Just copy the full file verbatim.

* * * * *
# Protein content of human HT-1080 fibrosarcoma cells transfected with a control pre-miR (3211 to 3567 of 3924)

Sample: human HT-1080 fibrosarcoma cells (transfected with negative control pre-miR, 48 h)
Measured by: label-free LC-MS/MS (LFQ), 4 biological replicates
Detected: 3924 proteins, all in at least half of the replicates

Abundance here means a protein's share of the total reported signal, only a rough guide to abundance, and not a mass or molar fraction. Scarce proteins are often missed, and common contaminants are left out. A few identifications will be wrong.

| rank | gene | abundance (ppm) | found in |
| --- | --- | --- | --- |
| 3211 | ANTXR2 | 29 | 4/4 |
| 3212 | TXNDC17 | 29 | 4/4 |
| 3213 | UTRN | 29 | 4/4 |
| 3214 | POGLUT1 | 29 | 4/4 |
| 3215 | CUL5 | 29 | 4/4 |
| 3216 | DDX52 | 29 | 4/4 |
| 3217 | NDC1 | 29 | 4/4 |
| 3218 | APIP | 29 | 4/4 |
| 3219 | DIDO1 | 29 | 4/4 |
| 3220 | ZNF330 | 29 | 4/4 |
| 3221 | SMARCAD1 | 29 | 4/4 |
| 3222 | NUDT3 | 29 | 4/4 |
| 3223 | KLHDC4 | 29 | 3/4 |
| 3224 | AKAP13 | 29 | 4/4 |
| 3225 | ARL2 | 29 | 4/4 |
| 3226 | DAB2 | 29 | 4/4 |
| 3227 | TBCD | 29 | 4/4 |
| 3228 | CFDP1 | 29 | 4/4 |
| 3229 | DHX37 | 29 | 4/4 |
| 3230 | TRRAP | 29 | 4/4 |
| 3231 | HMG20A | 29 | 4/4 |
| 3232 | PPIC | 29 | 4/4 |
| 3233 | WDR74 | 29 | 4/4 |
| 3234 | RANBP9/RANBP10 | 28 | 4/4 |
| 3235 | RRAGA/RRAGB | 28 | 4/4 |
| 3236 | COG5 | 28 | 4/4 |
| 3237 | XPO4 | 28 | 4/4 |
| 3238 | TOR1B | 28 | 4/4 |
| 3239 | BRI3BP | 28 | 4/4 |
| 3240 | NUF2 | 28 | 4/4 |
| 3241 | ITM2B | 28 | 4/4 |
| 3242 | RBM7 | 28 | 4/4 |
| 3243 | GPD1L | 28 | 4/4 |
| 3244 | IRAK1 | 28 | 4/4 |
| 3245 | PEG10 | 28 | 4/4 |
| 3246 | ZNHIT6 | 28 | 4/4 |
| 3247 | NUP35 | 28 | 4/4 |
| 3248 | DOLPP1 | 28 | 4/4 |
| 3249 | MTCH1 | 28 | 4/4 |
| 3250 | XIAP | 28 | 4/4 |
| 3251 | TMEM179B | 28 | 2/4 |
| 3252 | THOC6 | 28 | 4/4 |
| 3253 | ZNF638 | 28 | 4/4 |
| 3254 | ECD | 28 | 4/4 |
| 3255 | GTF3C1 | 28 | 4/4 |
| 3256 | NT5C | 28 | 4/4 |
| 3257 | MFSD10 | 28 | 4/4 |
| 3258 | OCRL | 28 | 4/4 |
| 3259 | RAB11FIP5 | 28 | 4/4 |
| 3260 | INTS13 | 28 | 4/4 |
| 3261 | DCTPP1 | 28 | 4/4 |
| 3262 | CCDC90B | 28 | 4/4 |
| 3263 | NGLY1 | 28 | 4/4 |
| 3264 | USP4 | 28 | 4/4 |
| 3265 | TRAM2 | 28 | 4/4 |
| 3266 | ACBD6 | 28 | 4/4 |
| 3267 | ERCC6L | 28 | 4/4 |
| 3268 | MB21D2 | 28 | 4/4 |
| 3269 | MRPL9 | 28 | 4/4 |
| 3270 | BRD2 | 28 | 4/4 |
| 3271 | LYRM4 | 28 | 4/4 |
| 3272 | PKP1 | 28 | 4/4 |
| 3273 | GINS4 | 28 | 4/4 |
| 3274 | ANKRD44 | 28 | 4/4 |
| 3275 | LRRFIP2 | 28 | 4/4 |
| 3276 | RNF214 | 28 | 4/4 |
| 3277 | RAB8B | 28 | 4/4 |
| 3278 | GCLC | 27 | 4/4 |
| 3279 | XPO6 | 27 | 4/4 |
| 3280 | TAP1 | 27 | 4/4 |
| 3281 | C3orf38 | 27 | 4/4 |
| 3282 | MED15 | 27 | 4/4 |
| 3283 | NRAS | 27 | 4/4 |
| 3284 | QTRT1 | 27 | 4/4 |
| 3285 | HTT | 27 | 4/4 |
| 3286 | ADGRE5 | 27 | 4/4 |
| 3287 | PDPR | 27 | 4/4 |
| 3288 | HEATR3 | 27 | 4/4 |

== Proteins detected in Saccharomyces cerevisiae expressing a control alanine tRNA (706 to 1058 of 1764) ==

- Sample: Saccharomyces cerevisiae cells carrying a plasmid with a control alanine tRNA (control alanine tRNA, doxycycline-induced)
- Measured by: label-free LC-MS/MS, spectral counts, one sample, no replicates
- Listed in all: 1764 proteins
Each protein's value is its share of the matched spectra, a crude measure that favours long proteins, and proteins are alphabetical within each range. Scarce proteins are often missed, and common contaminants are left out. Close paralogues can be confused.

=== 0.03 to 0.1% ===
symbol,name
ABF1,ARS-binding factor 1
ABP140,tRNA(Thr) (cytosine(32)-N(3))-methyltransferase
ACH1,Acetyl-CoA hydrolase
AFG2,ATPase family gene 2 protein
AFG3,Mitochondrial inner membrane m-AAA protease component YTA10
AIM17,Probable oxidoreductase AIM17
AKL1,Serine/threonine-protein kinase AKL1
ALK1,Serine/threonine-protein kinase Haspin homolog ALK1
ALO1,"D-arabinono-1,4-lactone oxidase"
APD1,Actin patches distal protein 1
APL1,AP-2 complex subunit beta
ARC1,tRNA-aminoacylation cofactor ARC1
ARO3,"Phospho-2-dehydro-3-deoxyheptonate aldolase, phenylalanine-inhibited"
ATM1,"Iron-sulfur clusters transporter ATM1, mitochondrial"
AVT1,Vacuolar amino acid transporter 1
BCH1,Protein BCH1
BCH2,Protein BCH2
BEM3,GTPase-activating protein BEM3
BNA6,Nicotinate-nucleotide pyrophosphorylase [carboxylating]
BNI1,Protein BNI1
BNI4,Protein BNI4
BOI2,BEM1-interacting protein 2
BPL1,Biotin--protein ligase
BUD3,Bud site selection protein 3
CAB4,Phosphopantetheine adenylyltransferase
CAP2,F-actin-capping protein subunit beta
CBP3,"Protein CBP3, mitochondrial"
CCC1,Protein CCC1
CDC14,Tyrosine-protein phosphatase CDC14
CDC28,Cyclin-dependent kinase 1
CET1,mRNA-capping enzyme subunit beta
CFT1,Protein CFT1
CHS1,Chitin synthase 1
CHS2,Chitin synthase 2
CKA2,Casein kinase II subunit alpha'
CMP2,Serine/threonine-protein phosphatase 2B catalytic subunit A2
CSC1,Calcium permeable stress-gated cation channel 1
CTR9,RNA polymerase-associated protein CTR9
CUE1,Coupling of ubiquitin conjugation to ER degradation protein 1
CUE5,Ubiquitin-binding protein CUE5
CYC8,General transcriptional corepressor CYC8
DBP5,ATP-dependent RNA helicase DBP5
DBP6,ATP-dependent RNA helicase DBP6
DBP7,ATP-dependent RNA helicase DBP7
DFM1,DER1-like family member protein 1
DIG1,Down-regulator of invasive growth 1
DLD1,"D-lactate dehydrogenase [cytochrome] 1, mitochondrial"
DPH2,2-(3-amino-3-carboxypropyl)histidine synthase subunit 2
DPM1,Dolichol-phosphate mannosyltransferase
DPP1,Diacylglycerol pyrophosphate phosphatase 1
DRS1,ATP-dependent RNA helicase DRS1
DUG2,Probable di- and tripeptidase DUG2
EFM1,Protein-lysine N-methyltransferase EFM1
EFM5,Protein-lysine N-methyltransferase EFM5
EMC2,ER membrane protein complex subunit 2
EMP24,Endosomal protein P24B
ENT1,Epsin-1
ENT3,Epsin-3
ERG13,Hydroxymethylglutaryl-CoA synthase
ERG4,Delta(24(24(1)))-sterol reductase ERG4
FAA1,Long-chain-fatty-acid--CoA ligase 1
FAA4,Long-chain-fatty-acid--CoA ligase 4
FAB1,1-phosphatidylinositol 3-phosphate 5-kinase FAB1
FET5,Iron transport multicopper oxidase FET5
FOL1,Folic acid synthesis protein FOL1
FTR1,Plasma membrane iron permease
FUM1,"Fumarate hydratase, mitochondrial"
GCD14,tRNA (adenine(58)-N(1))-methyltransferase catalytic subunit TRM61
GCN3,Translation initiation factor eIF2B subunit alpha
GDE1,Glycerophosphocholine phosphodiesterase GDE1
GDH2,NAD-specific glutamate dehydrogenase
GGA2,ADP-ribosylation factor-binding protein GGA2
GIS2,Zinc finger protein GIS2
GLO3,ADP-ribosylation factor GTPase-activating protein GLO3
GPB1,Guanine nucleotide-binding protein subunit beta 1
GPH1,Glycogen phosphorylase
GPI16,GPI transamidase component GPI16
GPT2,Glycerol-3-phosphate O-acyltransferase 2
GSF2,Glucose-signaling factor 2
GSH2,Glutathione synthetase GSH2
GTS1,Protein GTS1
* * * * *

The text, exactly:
# Protein content of human HT-1080 fibrosarcoma cells transfected with a control pre-miR (3211 to 3567 of 3924)

Sample: human HT-1080 fibrosarcoma cells (transfected with negative control pre-miR, 48 h)
Measured by: label-free LC-MS/MS (LFQ), 4 biological replicates
Detected: 3924 proteins, all in at least half of the replicates

Abundance here means a protein's share of the total reported signal, only a rough guide to abundance, and not a mass or molar fraction. Scarce proteins are often missed, and common contaminants are left out. A few identifications will be wrong.

| rank | gene | abundance (ppm) | found in |
| --- | --- | --- | --- |
| 3211 | ANTXR2 | 29 | 4/4 |
| 3212 | TXNDC17 | 29 | 4/4 |
| 3213 | UTRN | 29 | 4/4 |
| 3214 | POGLUT1 | 29 | 4/4 |
| 3215 | CUL5 | 29 | 4/4 |
| 3216 | DDX52 | 29 | 4/4 |
| 3217 | NDC1 | 29 | 4/4 |
| 3218 | APIP | 29 | 4/4 |
| 3219 | DIDO1 | 29 | 4/4 |
| 3220 | ZNF330 | 29 | 4/4 |
| 3221 | SMARCAD1 | 29 | 4/4 |
| 3222 | NUDT3 | 29 | 4/4 |
| 3223 | KLHDC4 | 29 | 3/4 |
| 3224 | AKAP13 | 29 | 4/4 |
| 3225 | ARL2 | 29 | 4/4 |
| 3226 | DAB2 | 29 | 4/4 |
| 3227 | TBCD | 29 | 4/4 |
| 3228 | CFDP1 | 29 | 4/4 |
| 3229 | DHX37 | 29 | 4/4 |
| 3230 | TRRAP | 29 | 4/4 |
| 3231 | HMG20A | 29 | 4/4 |
| 3232 | PPIC | 29 | 4/4 |
| 3233 | WDR74 | 29 | 4/4 |
| 3234 | RANBP9/RANBP10 | 28 | 4/4 |
| 3235 | RRAGA/RRAGB | 28 | 4/4 |
| 3236 | COG5 | 28 | 4/4 |
| 3237 | XPO4 | 28 | 4/4 |
| 3238 | TOR1B | 28 | 4/4 |
| 3239 | BRI3BP | 28 | 4/4 |
| 3240 | NUF2 | 28 | 4/4 |
| 3241 | ITM2B | 28 | 4/4 |
| 3242 | RBM7 | 28 | 4/4 |
| 3243 | GPD1L | 28 | 4/4 |
| 3244 | IRAK1 | 28 | 4/4 |
| 3245 | PEG10 | 28 | 4/4 |
| 3246 | ZNHIT6 | 28 | 4/4 |
| 3247 | NUP35 | 28 | 4/4 |
| 3248 | DOLPP1 | 28 | 4/4 |
| 3249 | MTCH1 | 28 | 4/4 |
| 3250 | XIAP | 28 | 4/4 |
| 3251 | TMEM179B | 28 | 2/4 |
| 3252 | THOC6 | 28 | 4/4 |
| 3253 | ZNF638 | 28 | 4/4 |
| 3254 | ECD | 28 | 4/4 |
| 3255 | GTF3C1 | 28 | 4/4 |
| 3256 | NT5C | 28 | 4/4 |
| 3257 | MFSD10 | 28 | 4/4 |
| 3258 | OCRL | 28 | 4/4 |
| 3259 | RAB11FIP5 | 28 | 4/4 |
| 3260 | INTS13 | 28 | 4/4 |
| 3261 | DCTPP1 | 28 | 4/4 |
| 3262 | CCDC90B | 28 | 4/4 |
| 3263 | NGLY1 | 28 | 4/4 |
| 3264 | USP4 | 28 | 4/4 |
| 3265 | TRAM2 | 28 | 4/4 |
| 3266 | ACBD6 | 28 | 4/4 |
| 3267 | ERCC6L | 28 | 4/4 |
| 3268 | MB21D2 | 28 | 4/4 |
| 3269 | MRPL9 | 28 | 4/4 |
| 3270 | BRD2 | 28 | 4/4 |
| 3271 | LYRM4 | 28 | 4/4 |
| 3272 | PKP1 | 28 | 4/4 |
| 3273 | GINS4 | 28 | 4/4 |
| 3274 | ANKRD44 | 28 | 4/4 |
| 3275 | LRRFIP2 | 28 | 4/4 |
| 3276 | RNF214 | 28 | 4/4 |
| 3277 | RAB8B | 28 | 4/4 |
| 3278 | GCLC | 27 | 4/4 |
| 3279 | XPO6 | 27 | 4/4 |
| 3280 | TAP1 | 27 | 4/4 |
| 3281 | C3orf38 | 27 | 4/4 |
| 3282 | MED15 | 27 | 4/4 |
| 3283 | NRAS | 27 | 4/4 |
| 3284 | QTRT1 | 27 | 4/4 |
| 3285 | HTT | 27 | 4/4 |
| 3286 | ADGRE5 | 27 | 4/4 |
| 3287 | PDPR | 27 | 4/4 |
| 3288 | HEATR3 | 27 | 4/4 |

== Proteins detected in Saccharomyces cerevisiae expressing a control alanine tRNA (706 to 1058 of 1764) ==

- Sample: Saccharomyces cerevisiae cells carrying a plasmid with a control alanine tRNA (control alanine tRNA, doxycycline-induced)
- Measured by: label-free LC-MS/MS, spectral counts, one sample, no replicates
- Listed in all: 1764 proteins
Each protein's value is its share of the matched spectra, a crude measure that favours long proteins, and proteins are alphabetical within each range. Scarce proteins are often missed, and common contaminants are left out. Close paralogues can be confused.

=== 0.03 to 0.1% ===
symbol,name
ABF1,ARS-binding factor 1
ABP140,tRNA(Thr) (cytosine(32)-N(3))-methyltransferase
ACH1,Acetyl-CoA hydrolase
AFG2,ATPase family gene 2 protein
AFG3,Mitochondrial inner membrane m-AAA protease component YTA10
AIM17,Probable oxidoreductase AIM17
AKL1,Serine/threonine-protein kinase AKL1
ALK1,Serine/threonine-protein kinase Haspin homolog ALK1
ALO1,"D-arabinono-1,4-lactone oxidase"
APD1,Actin patches distal protein 1
APL1,AP-2 complex subunit beta
ARC1,tRNA-aminoacylation cofactor ARC1
ARO3,"Phospho-2-dehydro-3-deoxyheptonate aldolase, phenylalanine-inhibited"
ATM1,"Iron-sulfur clusters transporter ATM1, mitochondrial"
AVT1,Vacuolar amino acid transporter 1
BCH1,Protein BCH1
BCH2,Protein BCH2
BEM3,GTPase-activating protein BEM3
BNA6,Nicotinate-nucleotide pyrophosphorylase [carboxylating]
BNI1,Protein BNI1
BNI4,Protein BNI4
BOI2,BEM1-interacting protein 2
BPL1,Biotin--protein ligase
BUD3,Bud site selection protein 3
CAB4,Phosphopantetheine adenylyltransferase
CAP2,F-actin-capping protein subunit beta
CBP3,"Protein CBP3, mitochondrial"
CCC1,Protein CCC1
CDC14,Tyrosine-protein phosphatase CDC14
CDC28,Cyclin-dependent kinase 1
CET1,mRNA-capping enzyme subunit beta
CFT1,Protein CFT1
CHS1,Chitin synthase 1
CHS2,Chitin synthase 2
CKA2,Casein kinase II subunit alpha'
CMP2,Serine/threonine-protein phosphatase 2B catalytic subunit A2
CSC1,Calcium permeable stress-gated cation channel 1
CTR9,RNA polymerase-associated protein CTR9
CUE1,Coupling of ubiquitin conjugation to ER degradation protein 1
CUE5,Ubiquitin-binding protein CUE5
CYC8,General transcriptional corepressor CYC8
DBP5,ATP-dependent RNA helicase DBP5
DBP6,ATP-dependent RNA helicase DBP6
DBP7,ATP-dependent RNA helicase DBP7
DFM1,DER1-like family member protein 1
DIG1,Down-regulator of invasive growth 1
DLD1,"D-lactate dehydrogenase [cytochrome] 1, mitochondrial"
DPH2,2-(3-amino-3-carboxypropyl)histidine synthase subunit 2
DPM1,Dolichol-phosphate mannosyltransferase
DPP1,Diacylglycerol pyrophosphate phosphatase 1
DRS1,ATP-dependent RNA helicase DRS1
DUG2,Probable di- and tripeptidase DUG2
EFM1,Protein-lysine N-methyltransferase EFM1
EFM5,Protein-lysine N-methyltransferase EFM5
EMC2,ER membrane protein complex subunit 2
EMP24,Endosomal protein P24B
ENT1,Epsin-1
ENT3,Epsin-3
ERG13,Hydroxymethylglutaryl-CoA synthase
ERG4,Delta(24(24(1)))-sterol reductase ERG4
FAA1,Long-chain-fatty-acid--CoA ligase 1
FAA4,Long-chain-fatty-acid--CoA ligase 4
FAB1,1-phosphatidylinositol 3-phosphate 5-kinase FAB1
FET5,Iron transport multicopper oxidase FET5
FOL1,Folic acid synthesis protein FOL1
FTR1,Plasma membrane iron permease
FUM1,"Fumarate hydratase, mitochondrial"
GCD14,tRNA (adenine(58)-N(1))-methyltransferase catalytic subunit TRM61
GCN3,Translation initiation factor eIF2B subunit alpha
GDE1,Glycerophosphocholine phosphodiesterase GDE1
GDH2,NAD-specific glutamate dehydrogenase
GGA2,ADP-ribosylation factor-binding protein GGA2
GIS2,Zinc finger protein GIS2
GLO3,ADP-ribosylation factor GTPase-activating protein GLO3
GPB1,Guanine nucleotide-binding protein subunit beta 1
GPH1,Glycogen phosphorylase
GPI16,GPI transamidase component GPI16
GPT2,Glycerol-3-phosphate O-acyltransferase 2
GSF2,Glucose-signaling factor 2
GSH2,Glutathione synthetase GSH2
GTS1,Protein GTS1